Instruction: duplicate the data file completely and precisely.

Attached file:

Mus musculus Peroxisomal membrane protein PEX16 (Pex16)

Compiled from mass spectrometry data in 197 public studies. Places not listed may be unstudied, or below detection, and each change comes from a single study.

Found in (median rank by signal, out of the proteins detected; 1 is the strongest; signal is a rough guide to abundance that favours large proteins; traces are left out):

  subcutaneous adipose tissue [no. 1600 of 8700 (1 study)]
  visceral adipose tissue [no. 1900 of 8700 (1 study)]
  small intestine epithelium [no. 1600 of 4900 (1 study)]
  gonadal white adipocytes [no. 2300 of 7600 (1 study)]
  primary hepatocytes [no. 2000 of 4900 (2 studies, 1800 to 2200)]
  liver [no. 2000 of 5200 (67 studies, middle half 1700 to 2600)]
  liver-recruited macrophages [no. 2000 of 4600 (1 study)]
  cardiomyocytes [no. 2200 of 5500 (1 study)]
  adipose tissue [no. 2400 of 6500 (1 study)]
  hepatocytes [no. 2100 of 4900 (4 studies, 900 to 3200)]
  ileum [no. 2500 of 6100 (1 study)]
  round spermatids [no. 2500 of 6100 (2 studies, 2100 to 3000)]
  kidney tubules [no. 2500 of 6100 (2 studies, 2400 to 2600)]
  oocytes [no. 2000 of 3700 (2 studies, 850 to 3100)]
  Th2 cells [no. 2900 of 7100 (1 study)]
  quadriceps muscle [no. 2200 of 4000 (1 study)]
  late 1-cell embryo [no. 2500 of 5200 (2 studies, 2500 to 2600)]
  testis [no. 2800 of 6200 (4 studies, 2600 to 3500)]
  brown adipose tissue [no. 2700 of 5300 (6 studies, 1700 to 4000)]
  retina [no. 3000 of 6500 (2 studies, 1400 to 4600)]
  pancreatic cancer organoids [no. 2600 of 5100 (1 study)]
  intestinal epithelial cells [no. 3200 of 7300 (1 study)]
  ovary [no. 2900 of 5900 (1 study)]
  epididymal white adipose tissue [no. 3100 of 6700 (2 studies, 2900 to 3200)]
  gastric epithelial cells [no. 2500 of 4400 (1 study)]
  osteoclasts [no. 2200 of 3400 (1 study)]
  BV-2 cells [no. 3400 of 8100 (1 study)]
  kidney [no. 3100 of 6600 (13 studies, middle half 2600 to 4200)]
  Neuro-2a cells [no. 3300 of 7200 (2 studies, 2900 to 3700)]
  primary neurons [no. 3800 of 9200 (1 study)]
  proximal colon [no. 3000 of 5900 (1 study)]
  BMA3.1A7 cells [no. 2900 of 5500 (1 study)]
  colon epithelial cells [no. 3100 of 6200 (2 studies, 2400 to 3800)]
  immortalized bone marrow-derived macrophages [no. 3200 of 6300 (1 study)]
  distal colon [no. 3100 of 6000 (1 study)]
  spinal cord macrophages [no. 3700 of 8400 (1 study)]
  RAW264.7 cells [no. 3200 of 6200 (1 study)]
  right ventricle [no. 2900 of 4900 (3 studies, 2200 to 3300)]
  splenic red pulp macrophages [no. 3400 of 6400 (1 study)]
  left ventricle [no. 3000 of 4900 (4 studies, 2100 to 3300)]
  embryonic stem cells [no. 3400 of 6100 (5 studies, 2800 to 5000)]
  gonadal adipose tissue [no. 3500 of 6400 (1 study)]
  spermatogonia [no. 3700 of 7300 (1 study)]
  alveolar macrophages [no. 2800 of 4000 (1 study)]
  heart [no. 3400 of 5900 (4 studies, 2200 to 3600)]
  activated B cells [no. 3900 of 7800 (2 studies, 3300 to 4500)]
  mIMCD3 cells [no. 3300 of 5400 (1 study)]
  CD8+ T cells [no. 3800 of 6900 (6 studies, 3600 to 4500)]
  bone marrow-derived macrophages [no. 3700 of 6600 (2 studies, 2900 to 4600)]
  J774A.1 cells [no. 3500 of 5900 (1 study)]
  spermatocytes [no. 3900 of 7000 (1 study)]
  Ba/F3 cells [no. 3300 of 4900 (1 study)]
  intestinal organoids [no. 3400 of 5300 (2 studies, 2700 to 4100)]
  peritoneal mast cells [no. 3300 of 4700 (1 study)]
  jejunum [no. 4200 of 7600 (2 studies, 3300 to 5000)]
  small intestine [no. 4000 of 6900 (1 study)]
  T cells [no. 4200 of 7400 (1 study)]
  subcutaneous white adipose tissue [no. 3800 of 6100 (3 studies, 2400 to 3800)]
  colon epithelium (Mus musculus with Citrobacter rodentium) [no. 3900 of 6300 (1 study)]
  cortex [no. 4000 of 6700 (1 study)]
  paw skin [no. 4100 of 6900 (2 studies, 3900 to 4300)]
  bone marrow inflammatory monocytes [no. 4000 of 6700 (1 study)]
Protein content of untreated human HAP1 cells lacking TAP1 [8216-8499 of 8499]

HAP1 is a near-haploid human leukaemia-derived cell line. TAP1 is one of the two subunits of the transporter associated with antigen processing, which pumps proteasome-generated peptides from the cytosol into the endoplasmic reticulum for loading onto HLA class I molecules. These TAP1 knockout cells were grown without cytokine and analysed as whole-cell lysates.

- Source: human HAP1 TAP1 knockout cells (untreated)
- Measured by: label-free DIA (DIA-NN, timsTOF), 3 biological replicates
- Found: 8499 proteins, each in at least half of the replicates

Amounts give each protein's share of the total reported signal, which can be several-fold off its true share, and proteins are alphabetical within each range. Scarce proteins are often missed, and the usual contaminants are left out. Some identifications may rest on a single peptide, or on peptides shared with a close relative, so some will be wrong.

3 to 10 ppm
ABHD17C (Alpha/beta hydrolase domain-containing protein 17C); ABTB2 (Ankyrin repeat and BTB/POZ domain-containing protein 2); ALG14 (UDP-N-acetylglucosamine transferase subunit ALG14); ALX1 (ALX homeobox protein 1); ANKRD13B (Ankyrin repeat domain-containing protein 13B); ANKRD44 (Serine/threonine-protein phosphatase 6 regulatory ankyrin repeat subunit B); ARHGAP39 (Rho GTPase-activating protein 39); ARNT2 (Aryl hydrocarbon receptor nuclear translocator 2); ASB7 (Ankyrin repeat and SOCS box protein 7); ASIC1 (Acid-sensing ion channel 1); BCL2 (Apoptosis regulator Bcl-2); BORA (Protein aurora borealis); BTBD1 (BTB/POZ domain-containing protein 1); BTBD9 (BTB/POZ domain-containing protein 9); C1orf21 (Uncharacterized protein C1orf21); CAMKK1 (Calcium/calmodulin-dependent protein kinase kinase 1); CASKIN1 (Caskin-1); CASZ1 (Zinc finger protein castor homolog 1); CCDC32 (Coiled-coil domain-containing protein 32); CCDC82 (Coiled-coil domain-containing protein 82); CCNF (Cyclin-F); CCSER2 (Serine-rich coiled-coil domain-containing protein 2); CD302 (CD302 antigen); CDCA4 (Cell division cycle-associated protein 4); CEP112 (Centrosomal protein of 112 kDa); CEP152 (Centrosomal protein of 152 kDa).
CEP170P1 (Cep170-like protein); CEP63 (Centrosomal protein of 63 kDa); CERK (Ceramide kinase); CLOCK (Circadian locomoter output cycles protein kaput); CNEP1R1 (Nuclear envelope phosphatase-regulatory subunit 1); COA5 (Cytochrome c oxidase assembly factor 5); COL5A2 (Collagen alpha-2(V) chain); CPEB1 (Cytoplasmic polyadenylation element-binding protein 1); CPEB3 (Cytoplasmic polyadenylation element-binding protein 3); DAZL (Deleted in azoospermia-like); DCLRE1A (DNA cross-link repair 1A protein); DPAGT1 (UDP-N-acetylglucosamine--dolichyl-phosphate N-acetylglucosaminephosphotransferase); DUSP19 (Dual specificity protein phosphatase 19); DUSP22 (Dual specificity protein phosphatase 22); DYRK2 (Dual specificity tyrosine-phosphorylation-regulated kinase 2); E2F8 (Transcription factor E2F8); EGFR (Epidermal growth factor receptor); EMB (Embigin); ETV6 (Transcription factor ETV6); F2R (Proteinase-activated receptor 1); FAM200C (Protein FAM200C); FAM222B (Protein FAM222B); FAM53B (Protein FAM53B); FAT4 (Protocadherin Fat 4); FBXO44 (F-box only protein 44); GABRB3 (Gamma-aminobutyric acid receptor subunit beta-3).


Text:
Mus musculus Peroxisomal membrane protein PEX16 (Pex16)

Compiled from mass spectrometry data in 197 public studies. Places not listed may be unstudied, or below detection, and each change comes from a single study.

Found in (median rank by signal, out of the proteins detected; 1 is the strongest; signal is a rough guide to abundance that favours large proteins; traces are left out):

  subcutaneous adipose tissue [no. 1600 of 8700 (1 study)]
  visceral adipose tissue [no. 1900 of 8700 (1 study)]
  small intestine epithelium [no. 1600 of 4900 (1 study)]
  gonadal white adipocytes [no. 2300 of 7600 (1 study)]
  primary hepatocytes [no. 2000 of 4900 (2 studies, 1800 to 2200)]
  liver [no. 2000 of 5200 (67 studies, middle half 1700 to 2600)]
  liver-recruited macrophages [no. 2000 of 4600 (1 study)]
  cardiomyocytes [no. 2200 of 5500 (1 study)]
  adipose tissue [no. 2400 of 6500 (1 study)]
  hepatocytes [no. 2100 of 4900 (4 studies, 900 to 3200)]
  ileum [no. 2500 of 6100 (1 study)]
  round spermatids [no. 2500 of 6100 (2 studies, 2100 to 3000)]
  kidney tubules [no. 2500 of 6100 (2 studies, 2400 to 2600)]
  oocytes [no. 2000 of 3700 (2 studies, 850 to 3100)]
  Th2 cells [no. 2900 of 7100 (1 study)]
  quadriceps muscle [no. 2200 of 4000 (1 study)]
  late 1-cell embryo [no. 2500 of 5200 (2 studies, 2500 to 2600)]
  testis [no. 2800 of 6200 (4 studies, 2600 to 3500)]
  brown adipose tissue [no. 2700 of 5300 (6 studies, 1700 to 4000)]
  retina [no. 3000 of 6500 (2 studies, 1400 to 4600)]
  pancreatic cancer organoids [no. 2600 of 5100 (1 study)]
  intestinal epithelial cells [no. 3200 of 7300 (1 study)]
  ovary [no. 2900 of 5900 (1 study)]
  epididymal white adipose tissue [no. 3100 of 6700 (2 studies, 2900 to 3200)]
  gastric epithelial cells [no. 2500 of 4400 (1 study)]
  osteoclasts [no. 2200 of 3400 (1 study)]
  BV-2 cells [no. 3400 of 8100 (1 study)]
  kidney [no. 3100 of 6600 (13 studies, middle half 2600 to 4200)]
  Neuro-2a cells [no. 3300 of 7200 (2 studies, 2900 to 3700)]
  primary neurons [no. 3800 of 9200 (1 study)]
  proximal colon [no. 3000 of 5900 (1 study)]
  BMA3.1A7 cells [no. 2900 of 5500 (1 study)]
  colon epithelial cells [no. 3100 of 6200 (2 studies, 2400 to 3800)]
  immortalized bone marrow-derived macrophages [no. 3200 of 6300 (1 study)]
  distal colon [no. 3100 of 6000 (1 study)]
  spinal cord macrophages [no. 3700 of 8400 (1 study)]
  RAW264.7 cells [no. 3200 of 6200 (1 study)]
  right ventricle [no. 2900 of 4900 (3 studies, 2200 to 3300)]
  splenic red pulp macrophages [no. 3400 of 6400 (1 study)]
  left ventricle [no. 3000 of 4900 (4 studies, 2100 to 3300)]
  embryonic stem cells [no. 3400 of 6100 (5 studies, 2800 to 5000)]
  gonadal adipose tissue [no. 3500 of 6400 (1 study)]
  spermatogonia [no. 3700 of 7300 (1 study)]
  alveolar macrophages [no. 2800 of 4000 (1 study)]
  heart [no. 3400 of 5900 (4 studies, 2200 to 3600)]
  activated B cells [no. 3900 of 7800 (2 studies, 3300 to 4500)]
  mIMCD3 cells [no. 3300 of 5400 (1 study)]
  CD8+ T cells [no. 3800 of 6900 (6 studies, 3600 to 4500)]
  bone marrow-derived macrophages [no. 3700 of 6600 (2 studies, 2900 to 4600)]
  J774A.1 cells [no. 3500 of 5900 (1 study)]
  spermatocytes [no. 3900 of 7000 (1 study)]
  Ba/F3 cells [no. 3300 of 4900 (1 study)]
  intestinal organoids [no. 3400 of 5300 (2 studies, 2700 to 4100)]
  peritoneal mast cells [no. 3300 of 4700 (1 study)]
  jejunum [no. 4200 of 7600 (2 studies, 3300 to 5000)]
  small intestine [no. 4000 of 6900 (1 study)]
  T cells [no. 4200 of 7400 (1 study)]
  subcutaneous white adipose tissue [no. 3800 of 6100 (3 studies, 2400 to 3800)]
  colon epithelium (Mus musculus with Citrobacter rodentium) [no. 3900 of 6300 (1 study)]
  cortex [no. 4000 of 6700 (1 study)]
  paw skin [no. 4100 of 6900 (2 studies, 3900 to 4300)]
  bone marrow inflammatory monocytes [no. 4000 of 6700 (1 study)]
Protein content of untreated human HAP1 cells lacking TAP1 [8216-8499 of 8499]

HAP1 is a near-haploid human leukaemia-derived cell line. TAP1 is one of the two subunits of the transporter associated with antigen processing, which pumps proteasome-generated peptides from the cytosol into the endoplasmic reticulum for loading onto HLA class I molecules. These TAP1 knockout cells were grown without cytokine and analysed as whole-cell lysates.

- Source: human HAP1 TAP1 knockout cells (untreated)
- Measured by: label-free DIA (DIA-NN, timsTOF), 3 biological replicates
- Found: 8499 proteins, each in at least half of the replicates

Amounts give each protein's share of the total reported signal, which can be several-fold off its true share, and proteins are alphabetical within each range. Scarce proteins are often missed, and the usual contaminants are left out. Some identifications may rest on a single peptide, or on peptides shared with a close relative, so some will be wrong.

3 to 10 ppm
ABHD17C (Alpha/beta hydrolase domain-containing protein 17C); ABTB2 (Ankyrin repeat and BTB/POZ domain-containing protein 2); ALG14 (UDP-N-acetylglucosamine transferase subunit ALG14); ALX1 (ALX homeobox protein 1); ANKRD13B (Ankyrin repeat domain-containing protein 13B); ANKRD44 (Serine/threonine-protein phosphatase 6 regulatory ankyrin repeat subunit B); ARHGAP39 (Rho GTPase-activating protein 39); ARNT2 (Aryl hydrocarbon receptor nuclear translocator 2); ASB7 (Ankyrin repeat and SOCS box protein 7); ASIC1 (Acid-sensing ion channel 1); BCL2 (Apoptosis regulator Bcl-2); BORA (Protein aurora borealis); BTBD1 (BTB/POZ domain-containing protein 1); BTBD9 (BTB/POZ domain-containing protein 9); C1orf21 (Uncharacterized protein C1orf21); CAMKK1 (Calcium/calmodulin-dependent protein kinase kinase 1); CASKIN1 (Caskin-1); CASZ1 (Zinc finger protein castor homolog 1); CCDC32 (Coiled-coil domain-containing protein 32); CCDC82 (Coiled-coil domain-containing protein 82); CCNF (Cyclin-F); CCSER2 (Serine-rich coiled-coil domain-containing protein 2); CD302 (CD302 antigen); CDCA4 (Cell division cycle-associated protein 4); CEP112 (Centrosomal protein of 112 kDa); CEP152 (Centrosomal protein of 152 kDa).
CEP170P1 (Cep170-like protein); CEP63 (Centrosomal protein of 63 kDa); CERK (Ceramide kinase); CLOCK (Circadian locomoter output cycles protein kaput); CNEP1R1 (Nuclear envelope phosphatase-regulatory subunit 1); COA5 (Cytochrome c oxidase assembly factor 5); COL5A2 (Collagen alpha-2(V) chain); CPEB1 (Cytoplasmic polyadenylation element-binding protein 1); CPEB3 (Cytoplasmic polyadenylation element-binding protein 3); DAZL (Deleted in azoospermia-like); DCLRE1A (DNA cross-link repair 1A protein); DPAGT1 (UDP-N-acetylglucosamine--dolichyl-phosphate N-acetylglucosaminephosphotransferase); DUSP19 (Dual specificity protein phosphatase 19); DUSP22 (Dual specificity protein phosphatase 22); DYRK2 (Dual specificity tyrosine-phosphorylation-regulated kinase 2); E2F8 (Transcription factor E2F8); EGFR (Epidermal growth factor receptor); EMB (Embigin); ETV6 (Transcription factor ETV6); F2R (Proteinase-activated receptor 1); FAM200C (Protein FAM200C); FAM222B (Protein FAM222B); FAM53B (Protein FAM53B); FAT4 (Protocadherin Fat 4); FBXO44 (F-box only protein 44); GABRB3 (Gamma-aminobutyric acid receptor subunit beta-3).